Since April 2014, when Flint, Michigan began using the Flint River as its water supply in an effort to save money, its residents claim they have been plagued with problems resulting from the quality of the water. The city began to use the alternative water source, but failed to add chemicals to prevent pipe corrosion that caused lead to leach into the water system, reports The New York Times.
Persistent complaints of rashes, itchiness, and hair loss have caused the citizens of Flint to find other methods of bathing rather than using the local water. The city has switched back to using Detroit water in October, but the water problems are not yet resolved.
Government scientists have not found evidence that the city’s lead-tainted water is unsafe for bathing, but skin problems persist. Dr. Nicole Lurie, an assistant secretary at the United States Department of Health and Human Services is coordinating a federal recovery effort with the Centers for Disease Control and Prevention (CDC) and the Environmental Protection Agency (EPA) to investigate if the skin problems are a result of the water quality, according to the Times.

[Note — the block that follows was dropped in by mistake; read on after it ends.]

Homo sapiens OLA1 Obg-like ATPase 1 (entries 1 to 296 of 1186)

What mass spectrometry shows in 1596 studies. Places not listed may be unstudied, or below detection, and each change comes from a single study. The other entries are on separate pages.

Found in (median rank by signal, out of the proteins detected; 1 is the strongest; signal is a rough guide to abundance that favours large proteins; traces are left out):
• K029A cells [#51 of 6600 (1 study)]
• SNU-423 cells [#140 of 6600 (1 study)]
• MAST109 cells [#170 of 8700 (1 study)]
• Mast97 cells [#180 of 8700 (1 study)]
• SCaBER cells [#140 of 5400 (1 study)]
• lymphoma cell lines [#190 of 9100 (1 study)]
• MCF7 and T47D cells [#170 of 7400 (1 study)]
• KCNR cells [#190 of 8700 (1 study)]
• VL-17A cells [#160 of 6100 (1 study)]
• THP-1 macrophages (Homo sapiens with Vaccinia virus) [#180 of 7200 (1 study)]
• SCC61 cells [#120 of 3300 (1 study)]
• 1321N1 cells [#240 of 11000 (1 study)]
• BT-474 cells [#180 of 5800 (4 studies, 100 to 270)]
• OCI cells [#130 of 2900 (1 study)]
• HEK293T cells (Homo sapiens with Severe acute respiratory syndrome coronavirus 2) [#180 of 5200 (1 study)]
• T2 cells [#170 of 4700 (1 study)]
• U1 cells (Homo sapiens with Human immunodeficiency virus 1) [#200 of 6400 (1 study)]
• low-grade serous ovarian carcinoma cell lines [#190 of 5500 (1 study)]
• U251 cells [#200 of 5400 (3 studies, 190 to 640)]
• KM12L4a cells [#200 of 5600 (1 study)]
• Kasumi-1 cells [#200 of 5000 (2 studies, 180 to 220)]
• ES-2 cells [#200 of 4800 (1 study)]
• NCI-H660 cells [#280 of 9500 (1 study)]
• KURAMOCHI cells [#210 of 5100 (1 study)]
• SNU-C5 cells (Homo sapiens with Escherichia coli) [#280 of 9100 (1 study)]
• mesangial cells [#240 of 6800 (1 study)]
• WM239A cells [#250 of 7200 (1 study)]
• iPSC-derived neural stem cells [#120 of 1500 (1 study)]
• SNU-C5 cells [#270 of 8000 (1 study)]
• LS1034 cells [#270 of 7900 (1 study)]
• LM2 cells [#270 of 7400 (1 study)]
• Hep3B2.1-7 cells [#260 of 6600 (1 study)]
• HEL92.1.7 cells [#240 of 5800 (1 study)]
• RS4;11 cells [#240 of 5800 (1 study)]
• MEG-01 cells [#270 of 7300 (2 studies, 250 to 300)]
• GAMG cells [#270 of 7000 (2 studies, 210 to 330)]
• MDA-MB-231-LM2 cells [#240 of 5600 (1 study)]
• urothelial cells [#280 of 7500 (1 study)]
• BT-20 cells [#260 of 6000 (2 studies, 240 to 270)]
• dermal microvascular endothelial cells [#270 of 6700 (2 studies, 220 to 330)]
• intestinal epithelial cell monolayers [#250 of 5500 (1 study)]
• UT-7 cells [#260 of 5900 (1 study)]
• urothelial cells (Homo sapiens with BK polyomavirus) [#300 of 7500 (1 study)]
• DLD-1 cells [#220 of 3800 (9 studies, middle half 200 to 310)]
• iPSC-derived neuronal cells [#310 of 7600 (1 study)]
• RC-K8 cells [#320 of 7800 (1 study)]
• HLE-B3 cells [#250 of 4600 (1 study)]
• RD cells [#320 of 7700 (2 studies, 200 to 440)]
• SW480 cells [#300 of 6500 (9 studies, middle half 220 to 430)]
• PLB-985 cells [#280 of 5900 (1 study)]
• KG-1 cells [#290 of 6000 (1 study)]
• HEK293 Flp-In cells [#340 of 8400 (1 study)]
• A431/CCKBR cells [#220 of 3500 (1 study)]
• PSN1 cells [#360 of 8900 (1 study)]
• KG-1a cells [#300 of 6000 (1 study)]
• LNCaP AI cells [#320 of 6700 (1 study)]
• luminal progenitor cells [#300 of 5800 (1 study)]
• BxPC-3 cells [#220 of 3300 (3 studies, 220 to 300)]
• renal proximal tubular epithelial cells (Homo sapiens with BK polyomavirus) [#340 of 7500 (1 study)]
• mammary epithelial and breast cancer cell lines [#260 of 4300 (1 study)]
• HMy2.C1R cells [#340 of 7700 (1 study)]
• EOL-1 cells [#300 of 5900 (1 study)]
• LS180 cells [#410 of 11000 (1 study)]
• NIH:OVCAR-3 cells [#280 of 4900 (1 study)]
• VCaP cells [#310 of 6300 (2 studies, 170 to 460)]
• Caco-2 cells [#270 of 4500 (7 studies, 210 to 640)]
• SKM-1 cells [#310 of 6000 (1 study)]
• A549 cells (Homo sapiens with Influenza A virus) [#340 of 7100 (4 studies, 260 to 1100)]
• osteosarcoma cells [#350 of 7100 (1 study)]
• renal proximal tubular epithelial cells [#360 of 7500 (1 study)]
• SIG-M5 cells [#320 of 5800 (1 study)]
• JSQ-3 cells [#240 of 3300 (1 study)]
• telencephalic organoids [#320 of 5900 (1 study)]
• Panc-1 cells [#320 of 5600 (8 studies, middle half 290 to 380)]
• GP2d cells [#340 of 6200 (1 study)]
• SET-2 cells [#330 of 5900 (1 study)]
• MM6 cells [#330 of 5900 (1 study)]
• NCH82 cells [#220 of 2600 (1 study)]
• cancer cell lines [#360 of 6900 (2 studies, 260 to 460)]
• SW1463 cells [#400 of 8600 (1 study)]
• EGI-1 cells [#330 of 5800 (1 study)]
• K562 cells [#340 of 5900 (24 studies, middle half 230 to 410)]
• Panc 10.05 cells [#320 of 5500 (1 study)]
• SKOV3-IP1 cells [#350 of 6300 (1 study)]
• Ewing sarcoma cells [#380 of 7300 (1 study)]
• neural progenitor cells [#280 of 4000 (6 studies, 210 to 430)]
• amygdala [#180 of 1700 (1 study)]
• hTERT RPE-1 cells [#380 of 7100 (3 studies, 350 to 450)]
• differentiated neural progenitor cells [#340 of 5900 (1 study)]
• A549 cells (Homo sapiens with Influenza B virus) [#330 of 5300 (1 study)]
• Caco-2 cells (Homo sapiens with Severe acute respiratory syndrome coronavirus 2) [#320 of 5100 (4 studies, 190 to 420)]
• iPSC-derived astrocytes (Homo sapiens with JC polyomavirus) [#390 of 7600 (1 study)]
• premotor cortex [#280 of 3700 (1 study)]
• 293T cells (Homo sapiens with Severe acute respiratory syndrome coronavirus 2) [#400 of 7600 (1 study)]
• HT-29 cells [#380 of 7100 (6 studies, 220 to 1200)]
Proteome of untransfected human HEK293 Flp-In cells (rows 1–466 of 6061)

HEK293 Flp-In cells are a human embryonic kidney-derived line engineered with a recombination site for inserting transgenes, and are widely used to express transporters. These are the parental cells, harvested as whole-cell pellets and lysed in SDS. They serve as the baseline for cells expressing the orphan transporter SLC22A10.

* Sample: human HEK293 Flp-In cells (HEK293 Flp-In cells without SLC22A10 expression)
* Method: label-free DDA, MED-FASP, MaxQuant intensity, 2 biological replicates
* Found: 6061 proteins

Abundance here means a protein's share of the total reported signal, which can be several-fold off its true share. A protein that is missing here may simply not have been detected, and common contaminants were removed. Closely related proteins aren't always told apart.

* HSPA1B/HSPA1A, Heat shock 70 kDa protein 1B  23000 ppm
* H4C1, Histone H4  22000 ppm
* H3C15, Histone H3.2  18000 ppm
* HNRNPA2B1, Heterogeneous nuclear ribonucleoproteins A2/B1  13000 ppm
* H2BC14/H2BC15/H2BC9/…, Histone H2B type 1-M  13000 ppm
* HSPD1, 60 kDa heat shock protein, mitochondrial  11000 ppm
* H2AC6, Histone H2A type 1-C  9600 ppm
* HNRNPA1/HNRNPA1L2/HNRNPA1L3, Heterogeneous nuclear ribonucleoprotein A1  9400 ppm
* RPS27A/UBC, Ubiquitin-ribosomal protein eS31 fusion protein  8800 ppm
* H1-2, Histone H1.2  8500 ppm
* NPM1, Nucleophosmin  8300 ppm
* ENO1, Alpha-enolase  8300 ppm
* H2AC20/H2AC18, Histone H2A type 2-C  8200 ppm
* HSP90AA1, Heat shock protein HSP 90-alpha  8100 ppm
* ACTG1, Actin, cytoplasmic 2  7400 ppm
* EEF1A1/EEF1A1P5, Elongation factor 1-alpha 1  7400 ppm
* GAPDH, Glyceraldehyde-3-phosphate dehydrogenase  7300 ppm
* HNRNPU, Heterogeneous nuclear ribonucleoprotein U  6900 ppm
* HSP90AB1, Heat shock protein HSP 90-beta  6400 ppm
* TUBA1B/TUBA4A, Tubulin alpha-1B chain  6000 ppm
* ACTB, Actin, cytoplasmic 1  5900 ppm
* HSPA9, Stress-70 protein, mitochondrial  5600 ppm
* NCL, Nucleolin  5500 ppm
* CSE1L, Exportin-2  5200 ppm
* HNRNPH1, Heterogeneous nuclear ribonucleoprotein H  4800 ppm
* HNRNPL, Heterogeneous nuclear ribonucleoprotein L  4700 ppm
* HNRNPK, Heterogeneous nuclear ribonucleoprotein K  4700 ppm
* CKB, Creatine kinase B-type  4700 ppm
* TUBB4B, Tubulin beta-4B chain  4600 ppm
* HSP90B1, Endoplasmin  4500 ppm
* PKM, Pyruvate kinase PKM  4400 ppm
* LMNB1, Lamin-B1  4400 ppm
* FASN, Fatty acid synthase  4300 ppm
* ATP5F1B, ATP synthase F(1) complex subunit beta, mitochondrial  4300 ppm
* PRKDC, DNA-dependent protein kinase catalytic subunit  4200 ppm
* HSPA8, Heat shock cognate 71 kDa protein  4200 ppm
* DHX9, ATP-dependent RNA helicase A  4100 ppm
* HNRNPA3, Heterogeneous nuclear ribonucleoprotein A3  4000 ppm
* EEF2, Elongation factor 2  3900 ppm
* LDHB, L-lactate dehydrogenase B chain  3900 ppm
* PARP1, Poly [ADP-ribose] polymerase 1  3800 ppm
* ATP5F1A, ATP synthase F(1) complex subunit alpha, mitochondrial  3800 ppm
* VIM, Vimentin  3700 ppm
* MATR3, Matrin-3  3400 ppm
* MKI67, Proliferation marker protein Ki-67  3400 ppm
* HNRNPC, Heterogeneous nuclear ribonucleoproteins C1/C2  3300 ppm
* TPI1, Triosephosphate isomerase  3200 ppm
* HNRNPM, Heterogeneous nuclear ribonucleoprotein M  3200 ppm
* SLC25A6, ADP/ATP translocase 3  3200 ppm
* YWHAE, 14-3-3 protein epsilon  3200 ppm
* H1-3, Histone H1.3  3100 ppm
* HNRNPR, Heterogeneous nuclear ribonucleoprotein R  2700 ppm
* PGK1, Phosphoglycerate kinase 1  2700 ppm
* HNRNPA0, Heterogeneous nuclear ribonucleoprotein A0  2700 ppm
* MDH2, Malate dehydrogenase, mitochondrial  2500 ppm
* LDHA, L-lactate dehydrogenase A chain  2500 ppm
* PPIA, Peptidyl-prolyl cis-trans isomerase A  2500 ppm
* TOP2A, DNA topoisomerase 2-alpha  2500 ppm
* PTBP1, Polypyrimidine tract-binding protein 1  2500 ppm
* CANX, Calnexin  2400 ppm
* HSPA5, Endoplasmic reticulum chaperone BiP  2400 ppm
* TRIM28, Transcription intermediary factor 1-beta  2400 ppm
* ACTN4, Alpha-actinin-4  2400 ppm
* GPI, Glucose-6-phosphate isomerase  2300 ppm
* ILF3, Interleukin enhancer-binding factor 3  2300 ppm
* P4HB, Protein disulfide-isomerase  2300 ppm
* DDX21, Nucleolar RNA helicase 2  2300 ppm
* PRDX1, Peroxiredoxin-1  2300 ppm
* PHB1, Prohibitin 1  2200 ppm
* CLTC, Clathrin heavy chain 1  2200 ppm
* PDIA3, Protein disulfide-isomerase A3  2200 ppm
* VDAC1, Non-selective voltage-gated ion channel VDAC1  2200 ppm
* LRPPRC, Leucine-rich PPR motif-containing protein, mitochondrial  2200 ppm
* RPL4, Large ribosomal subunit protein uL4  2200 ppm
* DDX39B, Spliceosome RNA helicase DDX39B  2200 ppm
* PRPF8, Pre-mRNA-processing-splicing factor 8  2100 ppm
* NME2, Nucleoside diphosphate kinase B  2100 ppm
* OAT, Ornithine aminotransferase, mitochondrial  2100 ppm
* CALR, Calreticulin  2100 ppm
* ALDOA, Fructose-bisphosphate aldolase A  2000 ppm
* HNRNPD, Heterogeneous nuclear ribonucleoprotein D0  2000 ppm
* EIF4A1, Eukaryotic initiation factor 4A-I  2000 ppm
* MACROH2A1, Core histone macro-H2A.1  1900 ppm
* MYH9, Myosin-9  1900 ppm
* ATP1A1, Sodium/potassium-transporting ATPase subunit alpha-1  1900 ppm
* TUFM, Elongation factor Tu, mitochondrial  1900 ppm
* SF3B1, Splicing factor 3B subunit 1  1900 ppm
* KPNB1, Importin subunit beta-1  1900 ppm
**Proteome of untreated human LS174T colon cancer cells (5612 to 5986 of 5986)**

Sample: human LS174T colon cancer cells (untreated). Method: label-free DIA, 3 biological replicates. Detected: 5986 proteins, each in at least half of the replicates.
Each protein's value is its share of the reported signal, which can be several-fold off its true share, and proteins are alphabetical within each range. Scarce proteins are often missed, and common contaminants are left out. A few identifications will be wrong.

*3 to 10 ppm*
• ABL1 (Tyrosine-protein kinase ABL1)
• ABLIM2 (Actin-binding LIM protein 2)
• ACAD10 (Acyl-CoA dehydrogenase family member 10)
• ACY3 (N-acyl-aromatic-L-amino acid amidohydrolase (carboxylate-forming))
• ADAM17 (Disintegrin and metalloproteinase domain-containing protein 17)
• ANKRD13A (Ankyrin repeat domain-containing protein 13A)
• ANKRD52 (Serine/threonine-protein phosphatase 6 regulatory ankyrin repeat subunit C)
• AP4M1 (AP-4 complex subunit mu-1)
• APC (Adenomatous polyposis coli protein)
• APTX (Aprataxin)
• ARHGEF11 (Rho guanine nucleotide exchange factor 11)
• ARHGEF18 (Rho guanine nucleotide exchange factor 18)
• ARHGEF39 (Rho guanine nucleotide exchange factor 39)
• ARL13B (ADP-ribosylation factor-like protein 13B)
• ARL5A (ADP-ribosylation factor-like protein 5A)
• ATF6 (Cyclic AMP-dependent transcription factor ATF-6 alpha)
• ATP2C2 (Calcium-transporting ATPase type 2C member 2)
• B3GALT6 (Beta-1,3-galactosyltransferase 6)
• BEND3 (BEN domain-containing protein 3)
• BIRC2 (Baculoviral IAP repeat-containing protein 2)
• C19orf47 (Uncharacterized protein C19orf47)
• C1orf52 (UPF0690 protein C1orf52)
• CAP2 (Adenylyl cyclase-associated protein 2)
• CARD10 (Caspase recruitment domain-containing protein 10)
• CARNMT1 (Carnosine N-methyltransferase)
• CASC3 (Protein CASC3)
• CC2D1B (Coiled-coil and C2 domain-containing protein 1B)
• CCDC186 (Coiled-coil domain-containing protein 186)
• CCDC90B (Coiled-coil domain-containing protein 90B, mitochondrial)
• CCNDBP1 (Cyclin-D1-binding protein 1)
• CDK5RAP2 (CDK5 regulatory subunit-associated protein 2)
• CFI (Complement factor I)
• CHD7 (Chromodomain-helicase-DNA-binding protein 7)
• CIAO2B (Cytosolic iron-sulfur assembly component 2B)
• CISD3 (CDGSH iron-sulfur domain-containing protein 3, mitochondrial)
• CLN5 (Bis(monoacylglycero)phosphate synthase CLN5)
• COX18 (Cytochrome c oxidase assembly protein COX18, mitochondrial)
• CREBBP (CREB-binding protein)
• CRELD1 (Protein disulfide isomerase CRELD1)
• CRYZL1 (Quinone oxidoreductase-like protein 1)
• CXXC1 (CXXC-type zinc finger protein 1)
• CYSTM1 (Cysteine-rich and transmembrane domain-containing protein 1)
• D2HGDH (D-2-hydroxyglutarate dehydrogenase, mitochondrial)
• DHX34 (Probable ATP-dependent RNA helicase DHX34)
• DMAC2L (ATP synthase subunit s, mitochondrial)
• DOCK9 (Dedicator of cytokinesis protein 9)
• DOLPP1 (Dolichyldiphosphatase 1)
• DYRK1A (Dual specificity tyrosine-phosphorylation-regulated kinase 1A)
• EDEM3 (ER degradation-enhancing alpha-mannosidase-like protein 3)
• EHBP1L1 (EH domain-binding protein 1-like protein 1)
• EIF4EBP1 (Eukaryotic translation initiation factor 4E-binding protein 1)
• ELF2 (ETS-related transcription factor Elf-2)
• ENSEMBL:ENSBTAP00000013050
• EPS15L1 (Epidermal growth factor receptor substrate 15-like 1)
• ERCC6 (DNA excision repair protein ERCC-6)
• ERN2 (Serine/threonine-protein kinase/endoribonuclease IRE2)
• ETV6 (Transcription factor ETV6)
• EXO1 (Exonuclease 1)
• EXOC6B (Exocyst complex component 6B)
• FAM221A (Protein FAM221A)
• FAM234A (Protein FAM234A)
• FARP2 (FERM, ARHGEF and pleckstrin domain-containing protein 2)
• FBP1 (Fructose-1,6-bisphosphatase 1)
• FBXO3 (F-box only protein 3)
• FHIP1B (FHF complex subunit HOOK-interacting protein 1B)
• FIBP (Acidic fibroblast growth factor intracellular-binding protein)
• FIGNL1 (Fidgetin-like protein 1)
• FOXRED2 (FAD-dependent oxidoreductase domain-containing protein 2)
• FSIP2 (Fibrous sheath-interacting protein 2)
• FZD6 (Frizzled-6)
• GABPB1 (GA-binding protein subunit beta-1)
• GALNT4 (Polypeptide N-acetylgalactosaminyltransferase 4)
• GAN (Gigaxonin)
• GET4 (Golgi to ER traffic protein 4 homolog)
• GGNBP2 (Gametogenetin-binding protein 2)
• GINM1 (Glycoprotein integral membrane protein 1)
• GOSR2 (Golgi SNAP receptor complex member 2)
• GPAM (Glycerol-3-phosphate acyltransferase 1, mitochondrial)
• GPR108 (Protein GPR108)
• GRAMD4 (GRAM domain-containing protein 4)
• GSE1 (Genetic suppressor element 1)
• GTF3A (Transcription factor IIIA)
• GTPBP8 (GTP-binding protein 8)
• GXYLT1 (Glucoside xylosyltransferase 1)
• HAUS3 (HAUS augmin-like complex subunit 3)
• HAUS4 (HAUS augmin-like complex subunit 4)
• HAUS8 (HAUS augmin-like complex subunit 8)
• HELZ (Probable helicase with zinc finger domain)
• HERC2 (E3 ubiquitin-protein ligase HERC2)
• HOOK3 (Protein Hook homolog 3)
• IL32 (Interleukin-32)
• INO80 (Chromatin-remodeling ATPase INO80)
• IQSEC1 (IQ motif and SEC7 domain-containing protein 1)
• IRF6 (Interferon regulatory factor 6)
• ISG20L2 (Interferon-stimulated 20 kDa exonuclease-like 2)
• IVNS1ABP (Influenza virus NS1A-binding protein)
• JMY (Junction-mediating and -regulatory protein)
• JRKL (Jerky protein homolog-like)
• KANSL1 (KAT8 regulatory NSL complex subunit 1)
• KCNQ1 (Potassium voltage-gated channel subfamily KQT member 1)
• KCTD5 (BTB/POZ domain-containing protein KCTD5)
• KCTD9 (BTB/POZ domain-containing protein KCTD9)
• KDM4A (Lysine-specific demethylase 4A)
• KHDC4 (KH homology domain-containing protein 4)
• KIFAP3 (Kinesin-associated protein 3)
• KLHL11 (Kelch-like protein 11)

Investigators have talked to 538 people who complained of skin problems. Of those, 388 qualified for a study as they had an active rash even after the city water was switched back to the Detroit source. Dr. Walter Barkey is one of four local dermatologists evaluating rashes. He found 70 percent of the people examined appeared to have eczematous dermatitis, a type of rash that may be caused by irritants or allergens.
Residents of Flint have taken to joining gyms to use their bathing facilities, mothers are using bottled water to bathe their infants, people are going to hotels, friends and family outside of Flint to bathe, the Times reports.